Marine killed in Afghanistan had strong ties to Glenbard South
Lance Cpl. Kevin E. Oratowski's ties to Glenbard South High School remained strong in the five years since he graduated.
His father, Steve, works as an instructional aide in the special education department and is the head coach of the freshman football team.
Through his dad, Oratowski's former teachers stayed in touch with how the 23-year-old Wheaton resident was doing.
They remember finding out about Oratowski enlisting in the Marine Corps on June 23, 2008. And they were among the first to hear the tragic news that he had died during his first combat deployment.
"I am going to miss him," said Pam Neuner, who taught Oratowski for several years at the Glen Ellyn high school. "Just to know that he's gone now is unbelievable."
Oratowski, a light-armored vehicle crewman, was killed by a roadside bomb Wednesday while in combat in Afghanistan. He was assigned to the 1st Light Armored Reconnaissance Battalion, 1st Marine Division, I Marine Expeditionary Force, Camp Pendleton, Calif.
Military officials said Oratowski was conducting what they called mounted combat operations against enemy forces in Helmand Province, Afghanistan, when the roadside bomb blast occurred.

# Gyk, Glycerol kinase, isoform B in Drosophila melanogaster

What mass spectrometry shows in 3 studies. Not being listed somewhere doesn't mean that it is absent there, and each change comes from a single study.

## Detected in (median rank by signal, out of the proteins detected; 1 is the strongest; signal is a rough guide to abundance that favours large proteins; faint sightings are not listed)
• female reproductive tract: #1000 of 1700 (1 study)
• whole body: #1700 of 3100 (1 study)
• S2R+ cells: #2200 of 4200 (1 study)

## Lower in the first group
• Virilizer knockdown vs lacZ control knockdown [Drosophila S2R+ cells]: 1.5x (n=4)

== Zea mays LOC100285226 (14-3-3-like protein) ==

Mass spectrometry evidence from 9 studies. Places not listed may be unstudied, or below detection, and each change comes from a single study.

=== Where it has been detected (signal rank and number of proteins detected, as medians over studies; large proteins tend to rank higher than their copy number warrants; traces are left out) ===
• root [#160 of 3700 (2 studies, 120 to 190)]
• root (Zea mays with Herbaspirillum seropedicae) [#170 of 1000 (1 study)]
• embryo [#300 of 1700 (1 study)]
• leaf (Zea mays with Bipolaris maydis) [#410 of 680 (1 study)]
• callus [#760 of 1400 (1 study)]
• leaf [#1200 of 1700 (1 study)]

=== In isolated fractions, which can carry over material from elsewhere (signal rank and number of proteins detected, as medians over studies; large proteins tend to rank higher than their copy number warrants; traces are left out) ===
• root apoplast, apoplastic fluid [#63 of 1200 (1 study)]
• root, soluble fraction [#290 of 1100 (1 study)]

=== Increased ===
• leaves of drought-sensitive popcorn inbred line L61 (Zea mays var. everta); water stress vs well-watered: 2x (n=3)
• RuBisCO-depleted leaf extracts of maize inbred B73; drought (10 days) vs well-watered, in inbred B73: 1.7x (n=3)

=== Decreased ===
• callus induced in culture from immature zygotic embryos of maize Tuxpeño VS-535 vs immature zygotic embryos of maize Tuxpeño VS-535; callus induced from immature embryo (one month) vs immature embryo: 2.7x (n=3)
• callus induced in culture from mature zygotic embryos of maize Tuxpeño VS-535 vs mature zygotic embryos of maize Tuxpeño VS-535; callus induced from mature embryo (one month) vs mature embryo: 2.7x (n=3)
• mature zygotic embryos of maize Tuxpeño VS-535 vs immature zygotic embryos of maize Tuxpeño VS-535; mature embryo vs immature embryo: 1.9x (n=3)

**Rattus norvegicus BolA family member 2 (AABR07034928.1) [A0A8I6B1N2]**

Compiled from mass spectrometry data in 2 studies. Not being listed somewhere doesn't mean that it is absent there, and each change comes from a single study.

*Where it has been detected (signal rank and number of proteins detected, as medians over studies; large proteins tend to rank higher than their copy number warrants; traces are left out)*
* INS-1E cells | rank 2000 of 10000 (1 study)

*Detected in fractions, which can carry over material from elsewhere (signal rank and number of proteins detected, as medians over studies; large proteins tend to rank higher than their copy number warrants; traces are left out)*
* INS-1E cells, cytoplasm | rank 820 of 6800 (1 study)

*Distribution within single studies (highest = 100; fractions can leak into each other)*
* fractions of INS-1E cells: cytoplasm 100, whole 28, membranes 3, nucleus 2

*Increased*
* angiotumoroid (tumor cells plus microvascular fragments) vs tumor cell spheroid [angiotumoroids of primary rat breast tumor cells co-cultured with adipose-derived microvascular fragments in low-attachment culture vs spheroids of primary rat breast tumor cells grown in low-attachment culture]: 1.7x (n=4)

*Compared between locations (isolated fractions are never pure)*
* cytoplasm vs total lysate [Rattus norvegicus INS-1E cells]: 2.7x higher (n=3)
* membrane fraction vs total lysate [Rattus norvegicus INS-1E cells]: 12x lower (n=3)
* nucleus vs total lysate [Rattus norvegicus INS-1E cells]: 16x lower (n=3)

Word of Oratowski's death reached the Glenbard South community on Thursday. On Friday, teachers and friends were joining the family in mourning.
"It's heartbreaking," said Tom Nussbaum, one of Kevin's former teachers. "Kevin attended our school. He had other siblings go through the school. And his parents are highly involved in the school.
"There's just a hole in your heart," Nussbaum added. "I think the school as a whole has that feeling."
Glenbard South Principal Terri Hanrahan said the school is planning to lower its American flag to half staff and remember Oratowski's service with a message that will be displayed on the electronic sign.
On Friday, Oratowski's parents were at Dover Air Force Base in Delaware to claim his remains, friends say.
Hanrahan said school officials are waiting for the parents to return to Wheaton before making any decision about how to honor Oratowski and support his family.
"Quite frankly, we want to work with the Oratowskis to make certain that whatever we do is something they would want," she said.
In the meantime, Oratowski is being remembered as a polite and courteous young man who was proud to be a Marine.
Neuner recalled that Oratowski was quiet during his freshman year of high school. By the time he graduated in 2005, he emerged as a leader who was always willing to help others.
"He was magnetic. He was engaging. He was fun to be around - just full of life," Neuner said.
Oratowski was given numerous service awards: Purple Heart, Combat Action Ribbon, National Defense Service Medal and the Afghanistan Campaign Medal, Global War on Terrorism Service Medal and the Sea Service Deployment Ribbon, officials said.
"I can't image the pain that his family is going through," Nussbaum said. "I am certainly honored that he paid the ultimate sacrifice for the things that we take for granted."